"That's the team that opened the door for me in the big leagues," Soriano said. "That was a long time ago."
Would he consider going to New York?
"I don't know," he said. "[Granderson's injury] happened today, and I don't know if they want to call or not. If they call for me, I have to think about it. I don't want to make a quick reaction and say 'yeah' or say 'no.' I want to think about it. I'm 37 years old so I have to think first what's good for me and for the team and for my family, too."
Last year at the Trade Deadline, Soriano drew some interest, and there were six or seven teams that he would have considered.
He does have a full no-trade clause.
"That was last year," he said. "At the Trade Deadline last year, there were six, seven teams that were contenders. Now, it's 2013, and no contenders because the season hasn't started yet. I have to see how we play first, the Cubs, and after that, maybe a couple months, if we're not playing good, they can decide what they want to do with me."
Does that mean he would reject any deal right now?
"I don't want to say no; I want to think about it first," he said. "There isn't a contender yet. There's a lot of good teams that have an 80, 90 percent chance to make the playoffs. We'll see. Today is the second game of Spring Training, and there's a lot of games and a lot of days to go, and I believe we have a better chance than last year.
"The first thing for me is to see the Cubs in the playoffs this year," he said. "I'm not thinking about another team; I'm not thinking I want to get traded. I just want to stay here and make the playoffs and go to the World Series with this team."
Soriano has two years remaining on his eight-year, $136 million deal with the Cubs. He came to Chicago for a reason.
"I want to give it one more chance -- I want to win here," he said. "It's been a long time not winning. I signed here to win and I prepared my mind from the first day I signed the contract to win a World Series here. If I go somewhere else, I want to feel good, but my dream is winning here."
Rondon opening eyes in Cubs camp
MESA, Ariz. -- The Cubs got their first look at Rule 5 Draft pick Hector Rondon on Saturday and liked what they saw of the right-hander.
"I was impressed," Cubs manager Dale Sveum said of Rondon, whose career has been slowed because of elbow problems. "Each time he threw a scud, he came back with a strike. That's what I was impressed with all our pitchers [Saturday]. If they got behind, they came back and got back in the count with a strike and didn't let the at-bat get away from them.
"It was nice to see Rondon in action for the first time," Sveum said. "He threw about three or four cutters that were real quality, which is a pitch he'll have to use. He got back in the count one time with a slider after throwing a scud slider. He showed a lot of poise out there."
Rondon has far more experience than last season's Rule 5 pick, Lendy Castillo, who had not pitched above Class A when acquired. In Castillo's first spring outing in 2012, he gave up one run and one hit and walked one. Rondon gave up one hit in one inning Saturday but that was all.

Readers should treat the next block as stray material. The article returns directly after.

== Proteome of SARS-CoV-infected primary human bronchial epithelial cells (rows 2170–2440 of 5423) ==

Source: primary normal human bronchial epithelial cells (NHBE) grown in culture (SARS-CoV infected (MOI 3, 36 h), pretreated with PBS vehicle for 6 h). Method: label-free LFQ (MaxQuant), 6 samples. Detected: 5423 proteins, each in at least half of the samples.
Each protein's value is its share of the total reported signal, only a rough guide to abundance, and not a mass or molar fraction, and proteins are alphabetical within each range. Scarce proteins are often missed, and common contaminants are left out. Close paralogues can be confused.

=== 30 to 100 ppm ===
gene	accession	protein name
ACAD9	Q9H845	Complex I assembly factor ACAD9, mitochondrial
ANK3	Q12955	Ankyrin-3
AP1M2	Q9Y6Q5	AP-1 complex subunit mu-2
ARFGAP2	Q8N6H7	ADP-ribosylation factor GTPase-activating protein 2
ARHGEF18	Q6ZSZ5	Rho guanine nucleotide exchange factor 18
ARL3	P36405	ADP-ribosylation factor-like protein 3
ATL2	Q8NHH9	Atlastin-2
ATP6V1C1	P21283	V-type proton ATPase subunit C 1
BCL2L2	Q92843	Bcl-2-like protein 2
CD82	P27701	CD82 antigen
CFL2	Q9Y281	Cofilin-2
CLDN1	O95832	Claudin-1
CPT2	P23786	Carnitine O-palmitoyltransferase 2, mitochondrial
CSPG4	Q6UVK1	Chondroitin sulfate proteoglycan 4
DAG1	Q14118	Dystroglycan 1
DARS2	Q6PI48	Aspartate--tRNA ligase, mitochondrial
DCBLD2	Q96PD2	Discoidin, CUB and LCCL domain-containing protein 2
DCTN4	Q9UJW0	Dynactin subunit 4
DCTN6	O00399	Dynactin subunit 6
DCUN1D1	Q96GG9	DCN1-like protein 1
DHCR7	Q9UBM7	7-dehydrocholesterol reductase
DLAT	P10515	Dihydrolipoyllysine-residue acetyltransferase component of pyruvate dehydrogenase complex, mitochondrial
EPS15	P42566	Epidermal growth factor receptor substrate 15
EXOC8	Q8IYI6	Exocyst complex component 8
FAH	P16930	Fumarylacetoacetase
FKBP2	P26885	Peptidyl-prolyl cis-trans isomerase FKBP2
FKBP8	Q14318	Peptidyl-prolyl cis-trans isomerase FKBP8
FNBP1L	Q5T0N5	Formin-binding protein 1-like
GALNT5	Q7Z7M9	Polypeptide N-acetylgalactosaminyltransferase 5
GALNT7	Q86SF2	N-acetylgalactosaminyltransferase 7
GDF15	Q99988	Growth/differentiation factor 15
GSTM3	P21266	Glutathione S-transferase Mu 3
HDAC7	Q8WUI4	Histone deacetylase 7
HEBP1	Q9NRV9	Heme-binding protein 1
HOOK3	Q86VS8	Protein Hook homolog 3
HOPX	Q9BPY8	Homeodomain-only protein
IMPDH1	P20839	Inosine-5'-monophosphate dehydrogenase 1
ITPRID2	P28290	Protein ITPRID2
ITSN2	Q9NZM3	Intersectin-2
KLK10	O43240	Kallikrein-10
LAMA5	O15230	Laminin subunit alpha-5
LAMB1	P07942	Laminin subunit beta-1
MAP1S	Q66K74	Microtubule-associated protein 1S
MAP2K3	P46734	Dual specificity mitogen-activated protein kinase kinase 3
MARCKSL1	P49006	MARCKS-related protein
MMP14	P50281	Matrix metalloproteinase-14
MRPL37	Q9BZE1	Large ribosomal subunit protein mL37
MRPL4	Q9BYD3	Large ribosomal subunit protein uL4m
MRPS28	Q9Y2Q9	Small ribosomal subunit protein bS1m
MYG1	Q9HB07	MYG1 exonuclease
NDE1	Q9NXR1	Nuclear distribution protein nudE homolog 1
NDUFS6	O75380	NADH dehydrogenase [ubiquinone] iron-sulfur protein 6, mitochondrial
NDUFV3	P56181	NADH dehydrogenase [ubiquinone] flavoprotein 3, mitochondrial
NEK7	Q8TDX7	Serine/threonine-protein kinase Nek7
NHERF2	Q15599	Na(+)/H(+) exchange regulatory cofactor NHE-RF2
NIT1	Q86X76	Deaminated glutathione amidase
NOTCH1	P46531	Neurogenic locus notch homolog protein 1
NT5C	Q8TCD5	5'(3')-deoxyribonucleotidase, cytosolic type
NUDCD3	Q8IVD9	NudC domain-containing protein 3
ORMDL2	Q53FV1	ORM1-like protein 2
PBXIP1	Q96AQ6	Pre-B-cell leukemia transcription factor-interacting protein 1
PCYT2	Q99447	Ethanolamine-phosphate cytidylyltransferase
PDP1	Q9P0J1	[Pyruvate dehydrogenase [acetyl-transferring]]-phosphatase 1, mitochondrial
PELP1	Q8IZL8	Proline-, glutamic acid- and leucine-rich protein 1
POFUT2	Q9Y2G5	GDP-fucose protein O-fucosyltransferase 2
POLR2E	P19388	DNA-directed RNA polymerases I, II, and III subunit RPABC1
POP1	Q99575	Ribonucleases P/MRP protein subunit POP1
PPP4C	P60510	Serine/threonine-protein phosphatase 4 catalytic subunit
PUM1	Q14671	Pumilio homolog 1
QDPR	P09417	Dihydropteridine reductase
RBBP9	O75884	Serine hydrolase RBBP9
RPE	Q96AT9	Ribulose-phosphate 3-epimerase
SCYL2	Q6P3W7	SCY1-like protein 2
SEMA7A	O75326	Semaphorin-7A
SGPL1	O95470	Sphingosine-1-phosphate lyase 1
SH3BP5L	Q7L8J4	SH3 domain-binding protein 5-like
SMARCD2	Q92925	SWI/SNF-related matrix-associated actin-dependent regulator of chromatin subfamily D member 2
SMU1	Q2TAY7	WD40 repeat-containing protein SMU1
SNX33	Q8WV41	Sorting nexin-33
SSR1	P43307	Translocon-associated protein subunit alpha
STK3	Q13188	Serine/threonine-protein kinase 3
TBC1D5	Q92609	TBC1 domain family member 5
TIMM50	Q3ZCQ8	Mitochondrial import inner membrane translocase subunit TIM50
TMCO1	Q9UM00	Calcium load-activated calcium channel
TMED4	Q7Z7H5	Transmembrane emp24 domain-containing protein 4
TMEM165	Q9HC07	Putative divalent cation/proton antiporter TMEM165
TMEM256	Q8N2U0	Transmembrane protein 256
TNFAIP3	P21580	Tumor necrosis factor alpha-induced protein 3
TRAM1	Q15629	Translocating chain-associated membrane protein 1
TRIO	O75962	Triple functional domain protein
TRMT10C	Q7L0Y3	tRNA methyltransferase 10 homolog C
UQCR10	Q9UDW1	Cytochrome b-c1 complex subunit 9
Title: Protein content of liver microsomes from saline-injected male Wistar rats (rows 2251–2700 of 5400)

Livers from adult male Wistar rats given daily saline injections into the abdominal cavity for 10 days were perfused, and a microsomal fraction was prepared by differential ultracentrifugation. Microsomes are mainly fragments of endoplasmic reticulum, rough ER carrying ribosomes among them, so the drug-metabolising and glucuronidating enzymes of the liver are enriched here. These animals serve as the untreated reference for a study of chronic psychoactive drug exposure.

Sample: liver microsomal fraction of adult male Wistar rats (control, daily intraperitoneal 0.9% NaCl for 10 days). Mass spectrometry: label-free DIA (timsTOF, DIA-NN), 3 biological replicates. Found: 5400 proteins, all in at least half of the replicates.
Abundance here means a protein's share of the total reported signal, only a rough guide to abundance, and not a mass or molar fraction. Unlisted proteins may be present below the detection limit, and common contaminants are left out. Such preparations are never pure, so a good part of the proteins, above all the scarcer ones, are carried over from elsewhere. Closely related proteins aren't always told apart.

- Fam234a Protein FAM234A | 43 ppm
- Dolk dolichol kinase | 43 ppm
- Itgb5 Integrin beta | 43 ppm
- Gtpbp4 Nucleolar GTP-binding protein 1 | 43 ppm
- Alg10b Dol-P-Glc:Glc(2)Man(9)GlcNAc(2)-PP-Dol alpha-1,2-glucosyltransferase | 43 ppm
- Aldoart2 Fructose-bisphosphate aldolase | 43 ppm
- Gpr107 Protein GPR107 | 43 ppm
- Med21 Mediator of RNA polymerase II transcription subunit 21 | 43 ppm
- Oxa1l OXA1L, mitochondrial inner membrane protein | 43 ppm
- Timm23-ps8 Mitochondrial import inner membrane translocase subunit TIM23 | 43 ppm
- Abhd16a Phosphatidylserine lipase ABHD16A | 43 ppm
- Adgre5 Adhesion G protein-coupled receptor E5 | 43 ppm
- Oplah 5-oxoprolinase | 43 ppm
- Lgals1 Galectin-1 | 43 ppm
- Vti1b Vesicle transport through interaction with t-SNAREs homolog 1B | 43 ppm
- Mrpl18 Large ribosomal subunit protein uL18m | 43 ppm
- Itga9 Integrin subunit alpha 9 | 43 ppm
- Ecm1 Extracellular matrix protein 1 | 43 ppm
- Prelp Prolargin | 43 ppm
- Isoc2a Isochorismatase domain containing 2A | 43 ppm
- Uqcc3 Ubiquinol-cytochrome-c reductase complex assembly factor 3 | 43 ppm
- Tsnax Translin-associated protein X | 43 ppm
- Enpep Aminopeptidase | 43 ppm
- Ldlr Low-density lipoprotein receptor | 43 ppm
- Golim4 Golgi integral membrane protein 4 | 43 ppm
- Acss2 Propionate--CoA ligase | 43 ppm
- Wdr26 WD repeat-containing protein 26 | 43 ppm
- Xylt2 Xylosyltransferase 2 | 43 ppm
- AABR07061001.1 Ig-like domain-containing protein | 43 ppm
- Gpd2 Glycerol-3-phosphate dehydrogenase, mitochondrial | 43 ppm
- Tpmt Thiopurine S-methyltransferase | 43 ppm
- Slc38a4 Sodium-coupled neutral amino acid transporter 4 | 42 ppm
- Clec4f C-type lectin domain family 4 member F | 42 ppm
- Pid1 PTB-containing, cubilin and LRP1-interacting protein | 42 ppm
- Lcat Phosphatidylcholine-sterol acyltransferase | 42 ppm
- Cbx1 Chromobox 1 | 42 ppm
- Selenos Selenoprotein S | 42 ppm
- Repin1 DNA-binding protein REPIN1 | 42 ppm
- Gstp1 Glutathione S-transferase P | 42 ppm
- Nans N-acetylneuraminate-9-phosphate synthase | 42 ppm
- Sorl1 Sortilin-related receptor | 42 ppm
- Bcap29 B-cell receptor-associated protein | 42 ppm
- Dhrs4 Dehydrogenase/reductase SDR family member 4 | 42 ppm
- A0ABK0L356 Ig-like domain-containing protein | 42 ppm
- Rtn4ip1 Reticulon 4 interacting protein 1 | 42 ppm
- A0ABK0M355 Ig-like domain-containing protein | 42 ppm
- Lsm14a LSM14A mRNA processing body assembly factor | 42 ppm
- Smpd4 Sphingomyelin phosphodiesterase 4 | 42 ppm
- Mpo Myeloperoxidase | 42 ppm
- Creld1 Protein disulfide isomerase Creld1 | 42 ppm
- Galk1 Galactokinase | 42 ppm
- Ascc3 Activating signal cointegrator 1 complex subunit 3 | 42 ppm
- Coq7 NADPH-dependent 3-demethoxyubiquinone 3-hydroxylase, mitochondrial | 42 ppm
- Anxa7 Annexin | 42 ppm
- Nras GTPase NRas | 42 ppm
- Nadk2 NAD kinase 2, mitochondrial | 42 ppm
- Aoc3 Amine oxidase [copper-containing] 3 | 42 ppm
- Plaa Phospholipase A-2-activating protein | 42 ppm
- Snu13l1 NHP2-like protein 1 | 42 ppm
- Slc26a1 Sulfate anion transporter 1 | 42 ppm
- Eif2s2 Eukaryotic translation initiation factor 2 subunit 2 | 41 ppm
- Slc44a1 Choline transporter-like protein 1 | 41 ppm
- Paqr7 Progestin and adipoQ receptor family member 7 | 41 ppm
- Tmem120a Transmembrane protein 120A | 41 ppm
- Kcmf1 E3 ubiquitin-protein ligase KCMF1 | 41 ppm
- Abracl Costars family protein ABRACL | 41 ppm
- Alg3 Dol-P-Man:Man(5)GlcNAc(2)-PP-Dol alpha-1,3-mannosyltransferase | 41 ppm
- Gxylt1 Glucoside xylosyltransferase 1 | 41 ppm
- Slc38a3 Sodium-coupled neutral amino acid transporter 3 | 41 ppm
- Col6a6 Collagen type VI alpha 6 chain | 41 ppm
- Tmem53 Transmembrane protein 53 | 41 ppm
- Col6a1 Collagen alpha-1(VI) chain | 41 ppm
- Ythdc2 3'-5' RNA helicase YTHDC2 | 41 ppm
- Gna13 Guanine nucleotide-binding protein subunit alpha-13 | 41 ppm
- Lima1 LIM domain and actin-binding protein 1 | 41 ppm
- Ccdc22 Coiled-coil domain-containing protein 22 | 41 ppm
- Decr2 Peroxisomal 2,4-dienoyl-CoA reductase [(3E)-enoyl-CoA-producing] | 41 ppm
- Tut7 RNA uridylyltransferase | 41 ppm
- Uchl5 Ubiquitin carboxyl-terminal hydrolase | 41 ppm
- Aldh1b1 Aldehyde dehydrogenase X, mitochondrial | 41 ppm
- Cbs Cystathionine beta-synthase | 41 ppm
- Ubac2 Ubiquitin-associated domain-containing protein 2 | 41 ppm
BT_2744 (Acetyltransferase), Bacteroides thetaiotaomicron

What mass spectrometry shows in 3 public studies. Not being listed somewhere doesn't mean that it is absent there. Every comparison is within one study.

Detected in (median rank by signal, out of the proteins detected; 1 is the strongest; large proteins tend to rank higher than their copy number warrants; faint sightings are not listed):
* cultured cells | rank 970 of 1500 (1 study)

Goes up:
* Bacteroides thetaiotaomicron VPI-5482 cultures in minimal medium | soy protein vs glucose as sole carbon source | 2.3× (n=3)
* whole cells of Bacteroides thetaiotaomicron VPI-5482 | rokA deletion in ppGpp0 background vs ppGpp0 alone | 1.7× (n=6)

"He was way ahead [of Castillo] a long time ago, before the injury," Sveum said.
• Darwin Barney and Starlin Castro will be wearing unique Wilson gloves this season that the second baseman designed. The black gloves have Cubs blue-colored trim and their names stitched in red. There is no gold to honor Barney's first Gold Glove Award.
"We don't wear gold in our [team] colors," Barney said. "Cassie and I wanted the same color."
The Gold Glove Award is sponsored by Rawlings; Barney wears Wilson gloves. He will not have a patch on his glove.
"People know," he said about not bragging about the award. "We don't need to remind them."
• Cubs catcher Dioner Navarro wants to wear No. 30. He's worn that his entire career. But right now, it's Travis Wood's number. On Sunday in his first Cactus League game with the Cubs wearing No. 4, Navarro hit a three-run home run.
"I don't think I'm going to change it just yet -- 1-for-1, three [RBIs]," Navarro said.
So, will he keep No. 4?
"No. 30 means a lot to me," Navarro said. "I've been wearing No. 30 my whole career. It means a lot to me but on the other side, it's just a number. I'm playing for the Cubs now; I'm playing for myself. We'll see how it goes."
Cubs manager Dale Sveum has agreed to give up No. 33 to pitcher Carlos Villanueva and take No. 4.
• Video staffer Nate Halm and bullpen catcher Andy Lane both advanced in the second round of the Cubs' bunt tournament Sunday. Others to advance include Edwin Maysonet and Wood. Halm won a spot in the field of 64 by winning the front office/clubhouse staff tourney.
Carrie Muskat is a reporter for MLB.com. She writes a blog, Muskat Ramblings, and you can follow her on Twitter @CarrieMuskat. This story was not subject to the approval of Major League Baseball or its clubs.